Trinity Universe – The PS3 Attitude Review
PS3 owners should be familiar with NIS America and their titles such as Disgaea, Cross Edge, and even Last Rebellion. Trinity Universe is the most recent JRPG to hit the market from the developers and features characters from both the Disgaea and Atelier series.
Co-developed with Gust Corporation and Idea Factory, the game takes place in the Netheruniverse capital, Empyria. There lies the Demon Dog King Kanata and his trusty sidekick Tsubaki. It’s his destiny to be turned into a Demon God Gem and protect Empyria. You see, these gems emit a powerful energy wave and prevent drifting objects from crashing into the city. Like any levelheaded person, Kanata doesn’t want to be turned into a gem and decides to break free and protect the Netheruniverse in his own way.
Kanata’s preferred method of saving Empyria consists of traveling to nearby drifting objects and destroying their cores to send them back into the depths of space. About 80% of the objects that come drifting into orbit are pointless. This includes donuts, bowling balls, and other random objects. Occasionally something of importance will come your way like a shop or better yet, a dungeon.
Thankfully, you won’t have to venture in alone. As you travel along on your journey you’ll come across other characters who will join your party. Along with original characters, you’ll see Master Etna, Prinny, and Flonne from the Disgaea series and Pamela and Violetta from the Atelier series.
Sure, it might not make a whole lot of sense as to why these characters are in this game to begin with but does it really matter? The dialogue from Prinny alone is downright hysterical. There in lies one of the biggest faults within the game; the dialogue screens.
If you’ve played any game from NIS, then you should be very familiar with their static anime-styled dialogue conversations. The trend continues with Trinity Universe as you’ll find yourself hitting the X button time and time again to progress through the pages of script. There is an auto feature to eliminate some of the boredom but in all honestly, this is something that needs to be done away with.
I’d rather see the action happening on screen than read or listen to characters talking about it with their cutouts staring blankly back at you. Unfortunately, this makes the story quite uninteresting as I just want to enter the dungeons and start hunting down some monsters.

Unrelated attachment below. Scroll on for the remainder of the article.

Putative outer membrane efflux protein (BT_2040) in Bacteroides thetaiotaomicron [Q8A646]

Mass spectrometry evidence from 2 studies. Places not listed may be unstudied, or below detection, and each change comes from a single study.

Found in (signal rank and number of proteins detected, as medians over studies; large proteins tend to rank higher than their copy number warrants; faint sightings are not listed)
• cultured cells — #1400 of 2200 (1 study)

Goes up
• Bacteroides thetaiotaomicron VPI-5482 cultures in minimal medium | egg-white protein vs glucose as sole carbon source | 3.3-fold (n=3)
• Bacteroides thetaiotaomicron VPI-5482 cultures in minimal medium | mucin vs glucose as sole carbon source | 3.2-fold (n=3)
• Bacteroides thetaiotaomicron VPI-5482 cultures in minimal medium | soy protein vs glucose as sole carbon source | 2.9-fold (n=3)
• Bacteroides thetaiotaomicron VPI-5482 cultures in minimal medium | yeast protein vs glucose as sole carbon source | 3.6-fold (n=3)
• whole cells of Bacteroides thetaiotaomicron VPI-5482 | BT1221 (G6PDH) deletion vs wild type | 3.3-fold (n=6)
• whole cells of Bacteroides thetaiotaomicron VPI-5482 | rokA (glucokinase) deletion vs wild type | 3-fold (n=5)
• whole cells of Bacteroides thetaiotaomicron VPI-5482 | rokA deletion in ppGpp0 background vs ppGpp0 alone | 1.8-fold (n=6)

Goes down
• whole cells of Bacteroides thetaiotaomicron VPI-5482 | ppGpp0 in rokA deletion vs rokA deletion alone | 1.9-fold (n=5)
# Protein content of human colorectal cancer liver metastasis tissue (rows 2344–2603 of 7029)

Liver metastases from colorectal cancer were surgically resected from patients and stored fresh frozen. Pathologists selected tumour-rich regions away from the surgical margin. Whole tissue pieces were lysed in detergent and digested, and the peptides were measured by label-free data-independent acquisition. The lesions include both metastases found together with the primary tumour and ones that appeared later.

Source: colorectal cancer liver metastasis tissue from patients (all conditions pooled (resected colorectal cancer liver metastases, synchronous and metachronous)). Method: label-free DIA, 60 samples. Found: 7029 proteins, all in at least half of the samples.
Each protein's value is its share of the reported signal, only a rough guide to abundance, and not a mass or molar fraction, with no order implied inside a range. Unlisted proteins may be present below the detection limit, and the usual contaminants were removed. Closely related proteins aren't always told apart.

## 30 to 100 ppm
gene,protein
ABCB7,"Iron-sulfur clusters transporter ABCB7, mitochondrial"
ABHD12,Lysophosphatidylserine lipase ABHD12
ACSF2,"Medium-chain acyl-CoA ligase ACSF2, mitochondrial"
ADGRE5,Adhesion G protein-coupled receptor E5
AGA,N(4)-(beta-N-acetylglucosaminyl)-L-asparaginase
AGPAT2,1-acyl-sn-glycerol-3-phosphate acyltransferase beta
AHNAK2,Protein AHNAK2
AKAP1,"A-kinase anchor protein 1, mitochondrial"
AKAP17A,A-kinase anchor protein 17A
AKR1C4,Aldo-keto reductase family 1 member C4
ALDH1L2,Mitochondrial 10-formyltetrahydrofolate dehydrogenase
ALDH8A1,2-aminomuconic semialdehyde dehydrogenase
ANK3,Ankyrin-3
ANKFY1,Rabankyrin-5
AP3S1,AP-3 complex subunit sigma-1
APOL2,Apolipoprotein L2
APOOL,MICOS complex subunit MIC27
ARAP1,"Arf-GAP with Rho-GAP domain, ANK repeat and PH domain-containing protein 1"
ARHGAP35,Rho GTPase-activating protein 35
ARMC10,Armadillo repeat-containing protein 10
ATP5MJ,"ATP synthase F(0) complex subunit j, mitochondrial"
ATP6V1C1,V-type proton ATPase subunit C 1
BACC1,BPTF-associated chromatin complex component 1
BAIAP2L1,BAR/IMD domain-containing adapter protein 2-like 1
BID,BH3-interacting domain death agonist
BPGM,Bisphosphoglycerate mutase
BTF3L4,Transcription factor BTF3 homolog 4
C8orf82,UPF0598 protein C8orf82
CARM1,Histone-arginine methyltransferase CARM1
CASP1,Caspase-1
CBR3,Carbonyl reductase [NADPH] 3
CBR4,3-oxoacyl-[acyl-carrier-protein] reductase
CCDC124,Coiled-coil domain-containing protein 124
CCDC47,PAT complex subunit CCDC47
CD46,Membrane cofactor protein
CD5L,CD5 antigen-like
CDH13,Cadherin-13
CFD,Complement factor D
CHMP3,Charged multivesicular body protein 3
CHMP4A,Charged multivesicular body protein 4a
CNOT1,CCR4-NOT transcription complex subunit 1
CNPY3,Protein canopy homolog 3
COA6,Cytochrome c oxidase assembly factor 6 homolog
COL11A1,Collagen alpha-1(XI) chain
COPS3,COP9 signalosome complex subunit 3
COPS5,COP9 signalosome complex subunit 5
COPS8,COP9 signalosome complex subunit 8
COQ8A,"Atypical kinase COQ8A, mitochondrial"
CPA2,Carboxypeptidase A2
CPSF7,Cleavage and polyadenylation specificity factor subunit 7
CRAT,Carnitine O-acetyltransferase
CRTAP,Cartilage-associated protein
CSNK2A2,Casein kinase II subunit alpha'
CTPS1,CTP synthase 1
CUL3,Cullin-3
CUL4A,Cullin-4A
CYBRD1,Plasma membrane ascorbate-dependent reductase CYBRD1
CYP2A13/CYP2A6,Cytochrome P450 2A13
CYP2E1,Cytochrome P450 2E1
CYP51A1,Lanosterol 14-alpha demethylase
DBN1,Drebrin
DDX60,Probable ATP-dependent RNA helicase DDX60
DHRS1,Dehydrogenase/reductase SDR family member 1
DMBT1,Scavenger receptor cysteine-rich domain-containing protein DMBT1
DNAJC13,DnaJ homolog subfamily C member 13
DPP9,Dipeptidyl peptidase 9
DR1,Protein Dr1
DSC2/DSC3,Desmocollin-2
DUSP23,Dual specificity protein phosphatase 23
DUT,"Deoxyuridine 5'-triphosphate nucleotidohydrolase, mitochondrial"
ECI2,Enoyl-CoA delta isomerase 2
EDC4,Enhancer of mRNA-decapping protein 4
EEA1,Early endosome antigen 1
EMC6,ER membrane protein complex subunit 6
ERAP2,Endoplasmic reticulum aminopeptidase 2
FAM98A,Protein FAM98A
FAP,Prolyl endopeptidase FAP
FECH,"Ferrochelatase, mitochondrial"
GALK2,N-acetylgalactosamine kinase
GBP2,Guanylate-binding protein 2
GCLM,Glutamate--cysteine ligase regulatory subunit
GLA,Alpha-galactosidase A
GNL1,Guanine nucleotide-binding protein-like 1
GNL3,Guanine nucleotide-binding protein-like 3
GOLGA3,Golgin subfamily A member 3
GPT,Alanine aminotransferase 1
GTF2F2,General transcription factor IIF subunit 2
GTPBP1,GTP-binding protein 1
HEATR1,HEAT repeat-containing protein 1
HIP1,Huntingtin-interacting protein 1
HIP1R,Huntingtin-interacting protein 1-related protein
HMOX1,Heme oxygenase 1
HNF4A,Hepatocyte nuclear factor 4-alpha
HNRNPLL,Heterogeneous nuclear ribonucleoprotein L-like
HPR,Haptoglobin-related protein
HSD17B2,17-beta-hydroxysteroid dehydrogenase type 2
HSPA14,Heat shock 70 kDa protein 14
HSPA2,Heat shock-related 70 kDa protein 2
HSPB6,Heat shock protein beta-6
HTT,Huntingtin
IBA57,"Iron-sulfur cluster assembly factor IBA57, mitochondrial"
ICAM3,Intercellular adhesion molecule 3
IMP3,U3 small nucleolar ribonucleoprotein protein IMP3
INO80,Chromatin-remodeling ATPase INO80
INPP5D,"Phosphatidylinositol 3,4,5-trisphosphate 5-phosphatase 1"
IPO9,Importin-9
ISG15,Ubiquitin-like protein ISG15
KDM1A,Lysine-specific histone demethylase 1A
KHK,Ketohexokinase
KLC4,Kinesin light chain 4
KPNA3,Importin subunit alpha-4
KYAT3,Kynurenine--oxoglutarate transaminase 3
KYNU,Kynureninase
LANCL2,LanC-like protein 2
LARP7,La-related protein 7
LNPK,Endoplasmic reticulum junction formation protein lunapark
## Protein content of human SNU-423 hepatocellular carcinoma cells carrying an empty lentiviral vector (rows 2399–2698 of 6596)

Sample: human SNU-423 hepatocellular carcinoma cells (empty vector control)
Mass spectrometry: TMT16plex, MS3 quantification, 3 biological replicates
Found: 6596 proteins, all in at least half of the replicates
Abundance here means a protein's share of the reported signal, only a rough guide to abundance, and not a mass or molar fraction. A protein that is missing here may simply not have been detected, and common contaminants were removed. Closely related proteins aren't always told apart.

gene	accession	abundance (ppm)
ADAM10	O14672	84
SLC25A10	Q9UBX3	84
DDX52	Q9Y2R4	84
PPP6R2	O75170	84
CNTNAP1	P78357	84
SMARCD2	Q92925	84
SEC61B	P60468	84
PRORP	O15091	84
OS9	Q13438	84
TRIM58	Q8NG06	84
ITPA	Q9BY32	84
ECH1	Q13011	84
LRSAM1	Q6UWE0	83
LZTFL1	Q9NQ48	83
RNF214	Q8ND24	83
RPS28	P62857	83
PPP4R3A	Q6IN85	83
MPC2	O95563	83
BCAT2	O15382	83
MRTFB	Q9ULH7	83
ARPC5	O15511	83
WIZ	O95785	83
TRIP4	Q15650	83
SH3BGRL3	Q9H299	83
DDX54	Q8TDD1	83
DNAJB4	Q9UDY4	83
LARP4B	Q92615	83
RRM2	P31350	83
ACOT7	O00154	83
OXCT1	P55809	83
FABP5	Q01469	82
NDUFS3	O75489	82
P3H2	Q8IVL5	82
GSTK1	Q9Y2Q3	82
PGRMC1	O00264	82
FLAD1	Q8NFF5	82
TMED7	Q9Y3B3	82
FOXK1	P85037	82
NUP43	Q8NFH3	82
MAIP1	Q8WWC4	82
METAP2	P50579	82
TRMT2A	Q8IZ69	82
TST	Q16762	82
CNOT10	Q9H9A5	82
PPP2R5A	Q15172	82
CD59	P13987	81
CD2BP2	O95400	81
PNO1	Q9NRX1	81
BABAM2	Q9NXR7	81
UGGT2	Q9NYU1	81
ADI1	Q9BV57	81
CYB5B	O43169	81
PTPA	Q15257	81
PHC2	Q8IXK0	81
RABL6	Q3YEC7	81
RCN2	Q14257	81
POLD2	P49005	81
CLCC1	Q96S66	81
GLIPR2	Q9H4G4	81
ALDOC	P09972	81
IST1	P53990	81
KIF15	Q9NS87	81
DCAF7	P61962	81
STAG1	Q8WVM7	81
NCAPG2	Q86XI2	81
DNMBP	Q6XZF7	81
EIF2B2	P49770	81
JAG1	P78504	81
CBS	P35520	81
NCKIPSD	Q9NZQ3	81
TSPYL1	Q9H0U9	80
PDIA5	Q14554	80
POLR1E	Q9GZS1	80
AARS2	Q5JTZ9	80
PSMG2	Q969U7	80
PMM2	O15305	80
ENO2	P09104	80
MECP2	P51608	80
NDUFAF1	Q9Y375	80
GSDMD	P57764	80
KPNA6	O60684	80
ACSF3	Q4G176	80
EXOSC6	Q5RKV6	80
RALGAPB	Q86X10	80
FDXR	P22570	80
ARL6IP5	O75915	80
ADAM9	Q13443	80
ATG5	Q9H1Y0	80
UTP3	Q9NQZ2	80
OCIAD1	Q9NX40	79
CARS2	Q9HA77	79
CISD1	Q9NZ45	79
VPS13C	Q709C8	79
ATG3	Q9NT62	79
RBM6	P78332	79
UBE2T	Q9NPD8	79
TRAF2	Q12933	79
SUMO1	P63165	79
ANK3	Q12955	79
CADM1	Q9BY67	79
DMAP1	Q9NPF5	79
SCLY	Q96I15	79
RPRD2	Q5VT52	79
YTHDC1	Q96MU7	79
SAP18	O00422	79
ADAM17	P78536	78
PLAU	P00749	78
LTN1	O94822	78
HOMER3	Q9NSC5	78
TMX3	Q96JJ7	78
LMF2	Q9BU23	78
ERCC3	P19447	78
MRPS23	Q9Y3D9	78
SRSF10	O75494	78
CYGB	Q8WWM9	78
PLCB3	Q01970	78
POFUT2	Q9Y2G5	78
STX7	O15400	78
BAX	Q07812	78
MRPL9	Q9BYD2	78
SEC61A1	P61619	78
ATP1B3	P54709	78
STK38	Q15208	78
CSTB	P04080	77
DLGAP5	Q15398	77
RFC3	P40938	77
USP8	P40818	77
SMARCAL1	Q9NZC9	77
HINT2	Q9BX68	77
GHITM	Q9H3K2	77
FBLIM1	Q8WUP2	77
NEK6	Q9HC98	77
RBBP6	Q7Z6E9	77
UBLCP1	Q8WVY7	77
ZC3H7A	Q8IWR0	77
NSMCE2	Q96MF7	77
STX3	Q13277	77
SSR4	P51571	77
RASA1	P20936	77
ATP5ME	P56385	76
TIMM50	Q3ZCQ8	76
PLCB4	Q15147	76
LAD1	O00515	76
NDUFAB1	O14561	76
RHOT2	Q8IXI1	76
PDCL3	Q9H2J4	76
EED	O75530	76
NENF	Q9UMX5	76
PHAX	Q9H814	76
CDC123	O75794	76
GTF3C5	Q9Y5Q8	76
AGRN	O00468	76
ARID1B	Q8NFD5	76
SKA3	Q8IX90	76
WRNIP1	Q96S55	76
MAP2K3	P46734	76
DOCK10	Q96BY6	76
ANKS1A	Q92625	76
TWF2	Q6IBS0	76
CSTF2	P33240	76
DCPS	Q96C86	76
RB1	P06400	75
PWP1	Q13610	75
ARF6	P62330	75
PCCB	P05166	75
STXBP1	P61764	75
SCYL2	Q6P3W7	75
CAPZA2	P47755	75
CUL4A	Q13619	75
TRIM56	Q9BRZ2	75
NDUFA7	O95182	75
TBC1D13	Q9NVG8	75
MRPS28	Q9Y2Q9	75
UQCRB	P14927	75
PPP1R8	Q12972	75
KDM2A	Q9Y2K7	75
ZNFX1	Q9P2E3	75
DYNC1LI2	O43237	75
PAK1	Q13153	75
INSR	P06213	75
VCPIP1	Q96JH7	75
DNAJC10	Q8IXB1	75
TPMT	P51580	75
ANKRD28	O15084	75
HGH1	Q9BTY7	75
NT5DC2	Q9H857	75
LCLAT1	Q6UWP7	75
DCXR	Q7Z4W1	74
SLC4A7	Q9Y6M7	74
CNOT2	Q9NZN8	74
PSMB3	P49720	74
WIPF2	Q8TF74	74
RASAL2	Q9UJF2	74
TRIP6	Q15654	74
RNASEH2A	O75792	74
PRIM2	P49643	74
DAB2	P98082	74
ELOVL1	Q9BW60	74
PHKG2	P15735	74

Exploring is a major aspect of Trinity Universe and will be the primary source for finding treasures. These treasures can be found in plain sight or hidden and can only be uncovered by using the Search ability. Doing so reveals a path towards invisible chests or hunting grounds. If you’re close enough, the treasure itself will be available for plundering. Be careful though because as you go about searching for loot, you’ll randomly encounter enemies.
Battle plays out like many other JRPGs. You can have up to four members in your party, each with their own unique abilities and equipment. Aside from the typical weapons, each character can equip a variety of Managraphics; artwork that has stat boosting properties.
You can perform a various attacks and magic spells at the cost of AP. Run out and it’s then the enemies turn. As you level up your characters, you’ll be able to deal massive damage with combo moves and team attacks. It’s not unreasonable to see 150K+ damage and 200+ hits in a single turn! If you manage to pull off one of these feats, you’ll be rewarded with a shiny new trophy for your collection.
Of course, orchestrating huge attacks like that takes patience and quick thinking. You could just mash a single button until your AP runs out but then you’d be missing out on powerful combos. Timing is everything in Trinity Universe. It can determine whether you chain attacks with a partner or whiff and waste your remaining AP.
It can be very overwhelming at first as you’re constantly learning new attacks and methods but you eventually get the hang of things and it becomes second nature. One problem with that is that once you find a combination of attacks that work well, there really is no reason to change it up. You’ll find yourself performing the same input of buttons each battle and it can get a bit repetitive.
At the end of battle you’re rewarded with a plethora of items and mana, all of which can be used to synthesize goods at shops. This isn’t some little one-item-per-kill reward either. Usually you’ll receive a whole list of items, most of which you’ll have no idea what they are. While I’m not sure of the exact number, I’m willing to bet there are hundreds of different items to collect and synthesize.
This brings me to the next point; Trinity Universe is a massive game. There are dozens of different dungeons to explore and the main storyline will take you anywhere from 10 to 20 hours to complete. Oh, and did I mention that you can choose two different characters, each with their own unique storyline that converges towards the end? Yeah, there’s definitely a lot of content packed onto this one disc.
For the 100% completists out there, you’re in for a challenge. Earning that Platinum trophy will take a whole lot of time and patience. Many of the trophies will require you to be at a high level or perform a certain task dozens of times. Stick to it though and you be well rewarded.
At its heart, Trinity Universe is adventurous and fun. There’s plenty to accomplish and I found that the more I played it, the more I enjoyed doing so. The story and art direction could have been vastly improved but it’s the gameplay that holds everything together. Once you’re drawn into the Netheruniverse, you might not want to leave.